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polishing a turd is one thing take a look at the jana 54 thread on ways to really beef up the ring and pinion to 9" vs 8.5"


the key is like was said above "if its too hard to turn before you get to 220 ft/lbs back off and add more shims"
 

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Thanks for the info. I also had a question about the shims on the pinion (yolk side). Its not a crush sleeve but there are two different shim packs.. one that goes behind the bearing race on the yolk side of the axle (actually sits in the axle housing) and the other shim pack goes on the pinion shaft between the small bearing on the yolk side of the pinion shaft. Im assuming the shims that go between the bearing on the pinion shaft are the ones used to adjust the preload. If thats the case what would i need shims behind the bearing race for?

as far as resistance on the ring gear - i pressed against the ring gear as much as i could while i turning the pinion at the same time. granted the hand i used to push with is in a brace recovering from minor tendon damage... not enough u think?
It's a YOKE. Yolk is the yellow part of an egg.

Yes, there are two sets of shims on the pinion. One set for pinion depth, and one set for pinion preload. The larger diameter set goes between the head of the pinion and the inner pinion bearing to adjust how deep the pinion is. The other set (smaller diameter) goes on the shaft of the pinion before you slide the outer pinion bearing on. You don't put shims between the outer bearing and yoke.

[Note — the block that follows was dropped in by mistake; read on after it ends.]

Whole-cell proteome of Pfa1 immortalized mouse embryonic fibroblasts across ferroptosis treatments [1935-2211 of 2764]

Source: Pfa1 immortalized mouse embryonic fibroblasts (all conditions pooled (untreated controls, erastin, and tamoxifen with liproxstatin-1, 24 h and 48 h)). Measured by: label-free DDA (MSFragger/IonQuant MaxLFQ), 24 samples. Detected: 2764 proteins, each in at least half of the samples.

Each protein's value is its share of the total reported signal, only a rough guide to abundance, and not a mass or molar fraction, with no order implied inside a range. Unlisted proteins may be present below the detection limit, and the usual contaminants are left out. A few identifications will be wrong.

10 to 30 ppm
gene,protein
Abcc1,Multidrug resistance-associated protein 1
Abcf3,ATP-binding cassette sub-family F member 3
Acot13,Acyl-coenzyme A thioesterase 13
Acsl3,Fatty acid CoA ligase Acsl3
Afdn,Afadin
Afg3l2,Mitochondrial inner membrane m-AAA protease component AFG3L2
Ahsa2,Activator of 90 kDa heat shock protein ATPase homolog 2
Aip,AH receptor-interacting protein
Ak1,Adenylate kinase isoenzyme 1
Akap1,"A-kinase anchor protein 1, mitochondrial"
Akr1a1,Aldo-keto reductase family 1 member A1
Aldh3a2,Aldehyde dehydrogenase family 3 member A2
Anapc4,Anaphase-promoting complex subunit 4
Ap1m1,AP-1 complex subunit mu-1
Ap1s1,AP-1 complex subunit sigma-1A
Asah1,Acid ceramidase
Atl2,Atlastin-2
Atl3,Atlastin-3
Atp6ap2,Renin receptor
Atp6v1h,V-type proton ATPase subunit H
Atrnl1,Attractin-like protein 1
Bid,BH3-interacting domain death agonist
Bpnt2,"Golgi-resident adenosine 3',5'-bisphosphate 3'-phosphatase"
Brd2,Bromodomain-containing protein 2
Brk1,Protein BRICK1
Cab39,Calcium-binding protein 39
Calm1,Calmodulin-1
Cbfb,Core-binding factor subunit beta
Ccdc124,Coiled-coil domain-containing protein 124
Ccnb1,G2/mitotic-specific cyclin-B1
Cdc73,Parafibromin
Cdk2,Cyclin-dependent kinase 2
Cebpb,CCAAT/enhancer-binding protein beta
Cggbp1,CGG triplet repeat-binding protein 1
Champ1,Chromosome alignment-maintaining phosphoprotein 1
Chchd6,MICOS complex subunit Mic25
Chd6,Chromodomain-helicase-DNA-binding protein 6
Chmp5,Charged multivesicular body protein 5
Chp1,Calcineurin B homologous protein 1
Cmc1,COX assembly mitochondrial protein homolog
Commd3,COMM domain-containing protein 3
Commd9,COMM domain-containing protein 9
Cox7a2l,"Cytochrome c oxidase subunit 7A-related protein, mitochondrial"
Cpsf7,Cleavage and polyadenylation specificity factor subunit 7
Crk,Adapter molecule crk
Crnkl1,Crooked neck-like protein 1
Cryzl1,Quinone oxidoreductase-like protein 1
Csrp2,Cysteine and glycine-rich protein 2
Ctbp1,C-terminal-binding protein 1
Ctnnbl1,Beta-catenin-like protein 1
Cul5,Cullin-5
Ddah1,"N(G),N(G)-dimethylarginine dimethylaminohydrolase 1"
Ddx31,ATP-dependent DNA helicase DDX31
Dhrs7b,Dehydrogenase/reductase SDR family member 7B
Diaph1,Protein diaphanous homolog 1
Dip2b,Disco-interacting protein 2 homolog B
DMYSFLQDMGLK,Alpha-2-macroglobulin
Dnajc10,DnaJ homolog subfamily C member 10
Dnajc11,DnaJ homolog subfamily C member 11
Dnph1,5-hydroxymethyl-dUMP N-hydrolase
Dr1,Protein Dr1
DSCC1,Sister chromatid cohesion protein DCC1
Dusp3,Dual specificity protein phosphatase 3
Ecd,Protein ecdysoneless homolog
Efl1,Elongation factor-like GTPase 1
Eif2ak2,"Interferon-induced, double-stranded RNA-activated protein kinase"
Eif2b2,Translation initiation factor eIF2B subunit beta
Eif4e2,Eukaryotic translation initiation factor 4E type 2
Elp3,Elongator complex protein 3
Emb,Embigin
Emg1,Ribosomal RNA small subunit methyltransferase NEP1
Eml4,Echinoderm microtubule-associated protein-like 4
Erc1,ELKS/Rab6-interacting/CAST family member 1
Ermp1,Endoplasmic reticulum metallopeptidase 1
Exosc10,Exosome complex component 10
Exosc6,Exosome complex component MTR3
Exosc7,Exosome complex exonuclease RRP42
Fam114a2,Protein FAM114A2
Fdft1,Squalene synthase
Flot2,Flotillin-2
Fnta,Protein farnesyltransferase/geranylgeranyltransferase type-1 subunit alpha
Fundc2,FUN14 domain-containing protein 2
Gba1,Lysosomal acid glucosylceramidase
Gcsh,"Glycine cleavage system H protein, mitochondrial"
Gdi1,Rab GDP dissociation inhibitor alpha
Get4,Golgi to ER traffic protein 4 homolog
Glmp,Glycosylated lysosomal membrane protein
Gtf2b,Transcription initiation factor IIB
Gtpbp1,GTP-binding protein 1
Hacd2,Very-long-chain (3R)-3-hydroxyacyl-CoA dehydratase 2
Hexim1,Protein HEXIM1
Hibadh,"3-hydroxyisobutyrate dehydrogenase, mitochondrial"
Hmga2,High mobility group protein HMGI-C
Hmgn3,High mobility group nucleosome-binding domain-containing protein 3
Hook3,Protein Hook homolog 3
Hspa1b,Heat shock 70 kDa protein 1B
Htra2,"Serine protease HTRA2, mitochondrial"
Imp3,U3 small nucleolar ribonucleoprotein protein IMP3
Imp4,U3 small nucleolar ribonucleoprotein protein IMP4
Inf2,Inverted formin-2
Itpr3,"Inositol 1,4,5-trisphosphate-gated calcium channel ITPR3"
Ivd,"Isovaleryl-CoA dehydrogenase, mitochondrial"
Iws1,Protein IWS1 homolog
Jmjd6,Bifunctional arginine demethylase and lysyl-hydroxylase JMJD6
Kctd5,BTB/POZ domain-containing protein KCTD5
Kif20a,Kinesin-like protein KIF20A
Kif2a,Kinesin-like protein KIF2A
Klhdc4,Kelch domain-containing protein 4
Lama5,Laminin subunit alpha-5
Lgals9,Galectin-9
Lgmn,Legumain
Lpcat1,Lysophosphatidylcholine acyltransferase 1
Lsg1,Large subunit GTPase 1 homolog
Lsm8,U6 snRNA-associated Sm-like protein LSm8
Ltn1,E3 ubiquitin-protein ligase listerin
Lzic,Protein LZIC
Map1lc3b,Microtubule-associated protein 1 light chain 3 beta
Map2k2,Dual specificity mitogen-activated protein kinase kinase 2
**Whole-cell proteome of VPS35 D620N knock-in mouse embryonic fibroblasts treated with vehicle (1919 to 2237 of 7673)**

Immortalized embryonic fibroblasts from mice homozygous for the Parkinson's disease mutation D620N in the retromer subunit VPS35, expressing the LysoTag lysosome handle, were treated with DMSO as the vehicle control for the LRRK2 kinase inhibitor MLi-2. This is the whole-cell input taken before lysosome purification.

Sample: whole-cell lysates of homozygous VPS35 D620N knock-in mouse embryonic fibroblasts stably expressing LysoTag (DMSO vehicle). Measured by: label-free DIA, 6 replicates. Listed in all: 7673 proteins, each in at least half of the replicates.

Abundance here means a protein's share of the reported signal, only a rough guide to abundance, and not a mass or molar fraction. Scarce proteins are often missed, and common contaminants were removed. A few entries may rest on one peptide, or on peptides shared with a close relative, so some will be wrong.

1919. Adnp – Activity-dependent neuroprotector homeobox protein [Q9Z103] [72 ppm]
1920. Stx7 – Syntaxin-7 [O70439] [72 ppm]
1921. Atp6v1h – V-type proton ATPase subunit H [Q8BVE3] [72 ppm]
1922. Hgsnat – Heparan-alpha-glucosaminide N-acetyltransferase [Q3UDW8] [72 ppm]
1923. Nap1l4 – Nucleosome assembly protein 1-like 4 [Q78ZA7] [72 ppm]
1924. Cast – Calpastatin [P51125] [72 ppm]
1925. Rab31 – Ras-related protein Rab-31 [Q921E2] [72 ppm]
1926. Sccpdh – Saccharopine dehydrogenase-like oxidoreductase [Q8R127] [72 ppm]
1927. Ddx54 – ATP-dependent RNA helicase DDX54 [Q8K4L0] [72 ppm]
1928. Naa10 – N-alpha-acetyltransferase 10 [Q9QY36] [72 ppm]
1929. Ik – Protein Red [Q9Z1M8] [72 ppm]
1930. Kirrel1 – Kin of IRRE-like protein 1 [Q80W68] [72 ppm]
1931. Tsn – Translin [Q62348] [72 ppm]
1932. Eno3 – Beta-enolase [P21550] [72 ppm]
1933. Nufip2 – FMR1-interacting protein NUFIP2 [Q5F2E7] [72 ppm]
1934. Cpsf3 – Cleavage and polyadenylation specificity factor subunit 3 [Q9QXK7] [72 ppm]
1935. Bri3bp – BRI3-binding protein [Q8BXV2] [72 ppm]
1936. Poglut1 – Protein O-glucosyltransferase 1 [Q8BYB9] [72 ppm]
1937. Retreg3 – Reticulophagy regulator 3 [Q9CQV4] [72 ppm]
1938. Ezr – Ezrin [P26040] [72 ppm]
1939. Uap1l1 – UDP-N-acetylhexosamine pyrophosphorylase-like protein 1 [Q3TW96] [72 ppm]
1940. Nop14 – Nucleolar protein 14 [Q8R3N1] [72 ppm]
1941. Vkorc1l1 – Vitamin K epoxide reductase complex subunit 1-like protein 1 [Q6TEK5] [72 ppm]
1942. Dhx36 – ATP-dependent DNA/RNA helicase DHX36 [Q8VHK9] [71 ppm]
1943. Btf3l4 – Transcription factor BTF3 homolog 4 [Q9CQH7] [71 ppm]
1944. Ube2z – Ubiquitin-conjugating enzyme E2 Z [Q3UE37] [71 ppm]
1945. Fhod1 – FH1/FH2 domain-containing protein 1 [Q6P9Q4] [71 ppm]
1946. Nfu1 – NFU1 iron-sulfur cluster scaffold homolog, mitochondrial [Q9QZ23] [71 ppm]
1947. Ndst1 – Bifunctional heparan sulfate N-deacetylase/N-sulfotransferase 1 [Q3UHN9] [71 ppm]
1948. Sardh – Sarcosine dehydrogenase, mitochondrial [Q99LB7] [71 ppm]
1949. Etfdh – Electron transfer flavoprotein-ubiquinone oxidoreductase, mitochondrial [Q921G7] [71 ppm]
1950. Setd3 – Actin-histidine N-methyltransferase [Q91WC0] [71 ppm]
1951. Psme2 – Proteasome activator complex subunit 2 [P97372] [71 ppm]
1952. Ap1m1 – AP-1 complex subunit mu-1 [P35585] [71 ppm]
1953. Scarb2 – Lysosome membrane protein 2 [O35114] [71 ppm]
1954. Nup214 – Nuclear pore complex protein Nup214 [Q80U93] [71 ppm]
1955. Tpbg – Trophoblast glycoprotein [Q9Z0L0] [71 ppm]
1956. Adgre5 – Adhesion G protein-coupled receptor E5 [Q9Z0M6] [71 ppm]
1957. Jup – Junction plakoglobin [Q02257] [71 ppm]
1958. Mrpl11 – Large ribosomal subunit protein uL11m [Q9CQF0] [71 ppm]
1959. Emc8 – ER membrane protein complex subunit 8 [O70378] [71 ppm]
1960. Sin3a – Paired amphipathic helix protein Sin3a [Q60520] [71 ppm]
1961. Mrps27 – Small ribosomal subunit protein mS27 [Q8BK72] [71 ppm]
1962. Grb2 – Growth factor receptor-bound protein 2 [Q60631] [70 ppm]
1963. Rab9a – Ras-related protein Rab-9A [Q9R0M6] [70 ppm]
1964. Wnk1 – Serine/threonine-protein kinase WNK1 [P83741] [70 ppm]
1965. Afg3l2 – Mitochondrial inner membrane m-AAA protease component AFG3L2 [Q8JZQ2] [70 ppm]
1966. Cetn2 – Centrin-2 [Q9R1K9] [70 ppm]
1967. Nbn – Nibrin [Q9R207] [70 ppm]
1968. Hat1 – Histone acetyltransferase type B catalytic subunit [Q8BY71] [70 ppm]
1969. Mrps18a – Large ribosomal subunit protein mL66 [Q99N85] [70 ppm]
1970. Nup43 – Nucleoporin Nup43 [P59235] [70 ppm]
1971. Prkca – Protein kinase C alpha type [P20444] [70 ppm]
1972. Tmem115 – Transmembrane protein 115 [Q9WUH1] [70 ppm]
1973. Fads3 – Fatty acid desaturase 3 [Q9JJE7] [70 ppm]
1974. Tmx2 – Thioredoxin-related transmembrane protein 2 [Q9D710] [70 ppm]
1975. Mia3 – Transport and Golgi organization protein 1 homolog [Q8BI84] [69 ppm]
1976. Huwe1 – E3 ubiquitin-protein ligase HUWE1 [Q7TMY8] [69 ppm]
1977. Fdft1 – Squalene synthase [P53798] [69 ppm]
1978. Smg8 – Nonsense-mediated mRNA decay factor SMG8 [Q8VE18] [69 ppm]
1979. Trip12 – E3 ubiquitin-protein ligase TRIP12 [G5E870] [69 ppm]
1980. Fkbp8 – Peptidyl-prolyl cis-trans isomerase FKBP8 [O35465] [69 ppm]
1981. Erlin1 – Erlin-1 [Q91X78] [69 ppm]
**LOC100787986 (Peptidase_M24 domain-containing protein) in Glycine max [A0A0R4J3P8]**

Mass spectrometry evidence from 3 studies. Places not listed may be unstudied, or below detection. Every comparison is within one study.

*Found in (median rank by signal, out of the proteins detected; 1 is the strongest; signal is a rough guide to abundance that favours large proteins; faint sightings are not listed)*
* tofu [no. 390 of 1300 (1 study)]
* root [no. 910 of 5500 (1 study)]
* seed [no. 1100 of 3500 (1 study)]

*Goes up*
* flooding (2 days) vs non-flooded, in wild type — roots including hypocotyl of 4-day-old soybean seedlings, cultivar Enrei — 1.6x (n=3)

Read through the BillaVista gearset up article and the .pdf from Dana that I linked.

You'll need a large pipewrench or buy/make tool to hold the pinion yoke so you can torque the pinion nut down. I made one out of a piece of 24" long piece of C-channel, drilled 4 holes that matched up with the yoke, and used a hole saw to cut a center hole big enough for the socket.
 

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Discussion Starter · #10 ·
Yea I know its yoke. Spellcheck must've got that one. I've already got the pinion depth set. My question was referring to the outer bearing race only because I have shims in this kit that match it. You answered my question with the "you don't put shims between the outer bearing and Yoke." the only thing I can figure is they must be for another setup. It didn't really make sense to me either.. just didn't want to get this thing together and be like.. oh what r these spare parts??